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What to do about dust specks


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#1 Miatatom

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Posted 13 July 2012 - 02:46 PM

I'm beginning to believe that unless you have some sort of hermetically sealed down draft spray booth, there is no way to eliminate ALL dust from a paint job. I've used a full sized spray gun and sprayed the entire spray area with water to try to trap dust. Doesn't seem to be 100% fool proof. Am I being unrealistic about the paint jobs?

When I was painting full size race cars, I always had a few blemishes but I got rid of them by color sanding and buffing them out. Is that everyone's method? Just deal with the small specks by sanding and buffing them out? I can't imagine some of the paint jobs I see on this forum are the result of just shooting the paint and polishing it. If they are, I've got a ton to learn and spend. 8^)

#2 bryan_m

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Posted 13 July 2012 - 03:33 PM

yea there is no way to escape the dust Tom.....all ya can do is sand them out and buff it. its what i have always done with them.

i got really lucky today when i shot the paint on my charger, only one tiny dirt nib, and as i was making the very last pass across the body with clear, i got a super tiny rain drop on it. besides that, i got really lucky. once sanded and buffed it will be cool tho.

talk at ya later
bryan

#3 Mike Kucaba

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Posted 13 July 2012 - 03:40 PM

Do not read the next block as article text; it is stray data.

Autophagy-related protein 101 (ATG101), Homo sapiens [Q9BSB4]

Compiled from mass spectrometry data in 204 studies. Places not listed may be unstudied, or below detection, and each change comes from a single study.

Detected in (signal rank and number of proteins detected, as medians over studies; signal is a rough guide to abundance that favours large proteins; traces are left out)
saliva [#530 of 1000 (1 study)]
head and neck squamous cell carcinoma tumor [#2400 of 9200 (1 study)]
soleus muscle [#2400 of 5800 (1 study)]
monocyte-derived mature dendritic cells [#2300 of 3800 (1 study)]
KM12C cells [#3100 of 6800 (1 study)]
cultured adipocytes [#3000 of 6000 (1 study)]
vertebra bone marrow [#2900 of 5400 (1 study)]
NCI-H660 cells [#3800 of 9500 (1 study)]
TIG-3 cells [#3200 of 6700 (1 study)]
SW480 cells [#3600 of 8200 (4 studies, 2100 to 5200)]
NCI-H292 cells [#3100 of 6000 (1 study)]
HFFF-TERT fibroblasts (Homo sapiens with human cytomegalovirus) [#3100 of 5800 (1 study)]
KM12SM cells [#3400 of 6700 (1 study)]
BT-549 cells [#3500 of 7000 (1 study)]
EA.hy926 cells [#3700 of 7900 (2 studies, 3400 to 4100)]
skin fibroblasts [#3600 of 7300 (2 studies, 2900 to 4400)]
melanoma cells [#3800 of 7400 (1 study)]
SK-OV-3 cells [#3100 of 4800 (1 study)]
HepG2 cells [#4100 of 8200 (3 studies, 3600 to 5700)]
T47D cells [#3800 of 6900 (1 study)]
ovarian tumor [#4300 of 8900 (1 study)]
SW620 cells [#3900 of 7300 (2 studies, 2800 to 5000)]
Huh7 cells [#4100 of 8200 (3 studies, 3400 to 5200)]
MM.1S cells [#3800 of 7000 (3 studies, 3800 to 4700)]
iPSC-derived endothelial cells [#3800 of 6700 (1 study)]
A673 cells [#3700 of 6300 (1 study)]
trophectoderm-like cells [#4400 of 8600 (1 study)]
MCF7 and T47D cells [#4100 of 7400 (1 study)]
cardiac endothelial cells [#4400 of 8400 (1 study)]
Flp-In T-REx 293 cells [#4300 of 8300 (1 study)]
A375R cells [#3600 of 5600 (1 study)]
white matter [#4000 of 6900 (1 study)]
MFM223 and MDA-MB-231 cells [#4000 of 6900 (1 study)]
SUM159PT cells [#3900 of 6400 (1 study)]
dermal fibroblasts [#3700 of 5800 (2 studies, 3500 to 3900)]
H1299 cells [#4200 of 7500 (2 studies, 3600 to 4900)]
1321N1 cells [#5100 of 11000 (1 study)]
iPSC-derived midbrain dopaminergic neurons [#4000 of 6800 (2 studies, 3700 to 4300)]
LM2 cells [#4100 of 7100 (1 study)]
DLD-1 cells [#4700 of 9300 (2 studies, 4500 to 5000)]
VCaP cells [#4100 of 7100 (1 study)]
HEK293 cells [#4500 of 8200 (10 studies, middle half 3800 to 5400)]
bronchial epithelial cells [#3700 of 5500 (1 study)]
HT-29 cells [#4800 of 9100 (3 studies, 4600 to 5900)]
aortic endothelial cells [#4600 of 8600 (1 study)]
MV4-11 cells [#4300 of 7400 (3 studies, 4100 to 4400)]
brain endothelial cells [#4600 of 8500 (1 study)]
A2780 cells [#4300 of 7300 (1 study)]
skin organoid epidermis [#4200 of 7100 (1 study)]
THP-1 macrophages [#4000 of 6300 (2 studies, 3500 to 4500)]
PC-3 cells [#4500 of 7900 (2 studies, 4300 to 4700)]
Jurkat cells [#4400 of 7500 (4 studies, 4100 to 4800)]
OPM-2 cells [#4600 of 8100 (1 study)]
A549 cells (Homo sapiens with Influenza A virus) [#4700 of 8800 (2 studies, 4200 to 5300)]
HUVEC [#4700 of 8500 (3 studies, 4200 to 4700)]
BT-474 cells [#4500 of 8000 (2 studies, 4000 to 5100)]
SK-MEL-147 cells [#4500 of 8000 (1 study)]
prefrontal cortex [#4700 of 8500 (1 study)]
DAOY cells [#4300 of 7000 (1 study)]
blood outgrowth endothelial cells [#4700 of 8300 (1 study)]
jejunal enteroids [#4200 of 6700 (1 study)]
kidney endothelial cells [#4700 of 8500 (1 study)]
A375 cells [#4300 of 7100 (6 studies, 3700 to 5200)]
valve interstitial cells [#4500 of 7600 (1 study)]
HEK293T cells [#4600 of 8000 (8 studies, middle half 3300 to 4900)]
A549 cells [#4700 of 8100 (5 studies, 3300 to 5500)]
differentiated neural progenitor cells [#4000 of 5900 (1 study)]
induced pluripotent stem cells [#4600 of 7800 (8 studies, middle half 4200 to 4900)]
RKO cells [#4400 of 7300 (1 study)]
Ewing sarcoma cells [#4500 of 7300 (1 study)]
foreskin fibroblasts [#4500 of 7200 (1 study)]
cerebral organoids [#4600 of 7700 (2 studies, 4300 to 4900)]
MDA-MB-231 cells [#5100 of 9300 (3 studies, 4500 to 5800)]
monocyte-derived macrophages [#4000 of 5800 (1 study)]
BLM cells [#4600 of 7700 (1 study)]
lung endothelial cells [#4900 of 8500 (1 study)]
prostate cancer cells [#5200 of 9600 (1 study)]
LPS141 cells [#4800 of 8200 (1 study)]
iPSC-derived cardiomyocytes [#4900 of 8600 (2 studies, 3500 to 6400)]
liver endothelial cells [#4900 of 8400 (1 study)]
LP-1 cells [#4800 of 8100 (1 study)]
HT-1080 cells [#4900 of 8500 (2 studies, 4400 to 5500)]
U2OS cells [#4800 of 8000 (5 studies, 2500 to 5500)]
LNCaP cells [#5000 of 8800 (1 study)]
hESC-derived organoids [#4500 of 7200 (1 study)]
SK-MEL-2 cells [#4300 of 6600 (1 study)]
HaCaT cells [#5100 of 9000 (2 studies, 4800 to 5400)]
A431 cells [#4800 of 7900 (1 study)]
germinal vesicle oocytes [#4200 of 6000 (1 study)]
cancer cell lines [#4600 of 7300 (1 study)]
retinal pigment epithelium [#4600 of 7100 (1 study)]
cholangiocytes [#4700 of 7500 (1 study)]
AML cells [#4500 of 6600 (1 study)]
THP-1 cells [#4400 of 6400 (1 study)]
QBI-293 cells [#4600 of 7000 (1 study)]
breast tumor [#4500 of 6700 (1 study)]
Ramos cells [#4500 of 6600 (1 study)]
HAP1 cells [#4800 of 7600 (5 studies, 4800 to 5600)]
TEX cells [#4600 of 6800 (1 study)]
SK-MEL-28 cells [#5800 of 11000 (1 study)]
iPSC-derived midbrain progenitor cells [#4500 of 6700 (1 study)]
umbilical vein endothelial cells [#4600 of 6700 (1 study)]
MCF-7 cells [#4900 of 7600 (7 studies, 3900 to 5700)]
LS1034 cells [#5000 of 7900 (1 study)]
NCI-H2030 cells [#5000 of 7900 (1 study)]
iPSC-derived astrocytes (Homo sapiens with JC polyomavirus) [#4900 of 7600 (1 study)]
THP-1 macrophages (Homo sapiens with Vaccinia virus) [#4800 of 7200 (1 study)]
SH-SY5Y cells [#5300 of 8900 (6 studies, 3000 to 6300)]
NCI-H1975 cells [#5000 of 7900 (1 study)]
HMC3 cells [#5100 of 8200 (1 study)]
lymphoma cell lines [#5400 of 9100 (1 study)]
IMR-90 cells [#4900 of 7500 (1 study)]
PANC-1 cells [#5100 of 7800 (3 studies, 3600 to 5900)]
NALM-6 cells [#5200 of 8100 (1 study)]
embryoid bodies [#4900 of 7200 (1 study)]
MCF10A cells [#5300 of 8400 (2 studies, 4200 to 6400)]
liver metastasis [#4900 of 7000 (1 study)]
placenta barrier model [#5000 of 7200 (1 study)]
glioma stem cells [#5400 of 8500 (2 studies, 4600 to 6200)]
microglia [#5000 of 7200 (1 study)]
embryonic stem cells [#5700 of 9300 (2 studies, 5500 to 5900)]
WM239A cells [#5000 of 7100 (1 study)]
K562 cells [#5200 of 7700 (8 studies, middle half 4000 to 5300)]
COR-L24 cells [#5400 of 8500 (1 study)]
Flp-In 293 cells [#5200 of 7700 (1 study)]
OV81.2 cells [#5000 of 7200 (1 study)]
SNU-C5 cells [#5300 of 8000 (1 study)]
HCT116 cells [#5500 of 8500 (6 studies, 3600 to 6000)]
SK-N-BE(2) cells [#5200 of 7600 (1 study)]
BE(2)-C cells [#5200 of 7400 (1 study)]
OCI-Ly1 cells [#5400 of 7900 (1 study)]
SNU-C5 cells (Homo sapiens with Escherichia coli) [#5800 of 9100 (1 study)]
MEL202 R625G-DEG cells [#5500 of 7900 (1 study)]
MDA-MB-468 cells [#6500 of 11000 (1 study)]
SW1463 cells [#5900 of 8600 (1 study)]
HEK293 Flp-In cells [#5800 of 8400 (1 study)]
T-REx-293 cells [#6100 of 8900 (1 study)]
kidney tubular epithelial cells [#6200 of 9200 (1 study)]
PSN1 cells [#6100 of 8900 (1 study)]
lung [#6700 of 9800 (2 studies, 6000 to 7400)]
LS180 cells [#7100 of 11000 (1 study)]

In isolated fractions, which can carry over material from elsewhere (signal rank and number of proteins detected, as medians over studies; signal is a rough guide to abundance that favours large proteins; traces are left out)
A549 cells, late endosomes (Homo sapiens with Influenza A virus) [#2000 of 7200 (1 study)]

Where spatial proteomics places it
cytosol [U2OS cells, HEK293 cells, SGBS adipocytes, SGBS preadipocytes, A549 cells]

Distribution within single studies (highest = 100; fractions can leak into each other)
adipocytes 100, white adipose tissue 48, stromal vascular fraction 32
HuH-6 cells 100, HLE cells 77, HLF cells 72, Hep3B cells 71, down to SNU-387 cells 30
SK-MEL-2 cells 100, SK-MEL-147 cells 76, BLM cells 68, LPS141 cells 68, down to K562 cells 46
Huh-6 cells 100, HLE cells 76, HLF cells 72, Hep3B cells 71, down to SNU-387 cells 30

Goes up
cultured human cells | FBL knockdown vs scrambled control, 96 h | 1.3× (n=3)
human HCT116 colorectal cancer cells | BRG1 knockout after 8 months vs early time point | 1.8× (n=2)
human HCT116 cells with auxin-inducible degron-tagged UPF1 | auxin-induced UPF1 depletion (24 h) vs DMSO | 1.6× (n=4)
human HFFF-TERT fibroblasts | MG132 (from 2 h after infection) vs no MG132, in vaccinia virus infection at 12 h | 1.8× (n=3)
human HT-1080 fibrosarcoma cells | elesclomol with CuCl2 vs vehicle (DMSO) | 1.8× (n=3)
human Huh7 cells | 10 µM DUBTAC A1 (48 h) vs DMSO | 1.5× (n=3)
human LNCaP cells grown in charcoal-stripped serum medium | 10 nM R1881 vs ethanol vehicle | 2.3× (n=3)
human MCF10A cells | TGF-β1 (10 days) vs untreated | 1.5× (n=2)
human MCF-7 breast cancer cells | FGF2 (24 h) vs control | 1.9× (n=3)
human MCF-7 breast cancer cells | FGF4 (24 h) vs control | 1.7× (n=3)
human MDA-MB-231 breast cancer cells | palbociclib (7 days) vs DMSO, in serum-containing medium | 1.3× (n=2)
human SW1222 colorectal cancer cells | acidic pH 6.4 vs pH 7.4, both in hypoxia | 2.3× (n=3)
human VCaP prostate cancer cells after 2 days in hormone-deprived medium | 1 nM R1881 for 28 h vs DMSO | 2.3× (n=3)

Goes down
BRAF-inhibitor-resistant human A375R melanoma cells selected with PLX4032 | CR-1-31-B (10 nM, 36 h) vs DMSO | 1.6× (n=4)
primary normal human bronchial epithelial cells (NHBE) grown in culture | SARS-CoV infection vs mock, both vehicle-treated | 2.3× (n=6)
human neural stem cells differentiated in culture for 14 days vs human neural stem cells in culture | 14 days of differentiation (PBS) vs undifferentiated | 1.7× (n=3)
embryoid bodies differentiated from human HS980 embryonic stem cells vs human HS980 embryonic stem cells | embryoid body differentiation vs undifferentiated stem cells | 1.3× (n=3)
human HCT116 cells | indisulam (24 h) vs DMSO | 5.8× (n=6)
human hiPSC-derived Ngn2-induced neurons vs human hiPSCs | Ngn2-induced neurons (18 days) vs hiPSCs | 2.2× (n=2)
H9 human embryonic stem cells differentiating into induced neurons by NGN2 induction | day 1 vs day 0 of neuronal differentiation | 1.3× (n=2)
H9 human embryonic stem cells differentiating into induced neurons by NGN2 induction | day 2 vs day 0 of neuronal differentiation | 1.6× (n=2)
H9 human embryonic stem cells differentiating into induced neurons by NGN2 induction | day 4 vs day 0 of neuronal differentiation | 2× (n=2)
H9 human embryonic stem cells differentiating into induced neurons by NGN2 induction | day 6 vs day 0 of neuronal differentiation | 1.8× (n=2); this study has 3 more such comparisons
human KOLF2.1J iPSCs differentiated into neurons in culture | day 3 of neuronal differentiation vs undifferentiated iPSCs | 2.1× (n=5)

You can paint model cars and use techniques that are used 1:1 cars such as tack rags to mitigate dust problems. Also the trick of wetting down the area where you will be spraying helps too. I've also tried grounding in the area to attract dust. In the end, though sanding & polishing is the way you get the super smooth paint you see here whether there is a dust speck or not.

#4 Ace-Garageguy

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Posted 14 July 2012 - 03:15 AM

Yup.

#5 plowboy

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Posted 14 July 2012 - 06:24 AM

For me, I think my problem was always that the dust speck was there before I started painting. The last few years I have been taking a piece of blue masking tape and making a loop with it,then putting it around two fingers and dab it over the entire body while holding it under a bright light so that I can see it well. For me, it works a lot better than a tack rag (tried that) and I have gotten several dust free paint jobs using this method.

I don't have a spray booth. I just have a small table covered with newspaper that sets in front of a window with a box fan in it. I turn my fan on low and hold the body on my homemade jig and spray it. When I'm done spraying,I set the model down on the table, turn the fan up to medium and leave the room.

#6 Mike Kucaba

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Posted 14 July 2012 - 03:25 PM

A few tips about using a tack rag. Cut the thing into a size that suits the scale of the model your working on,and kind of work the thing into a ball then unfold it and refold it to a small pad like thing and wipe the model down gently. Also there are tack rags specifically made for paint refinishing, and a different kind for wood working. Usually the one to get is blue.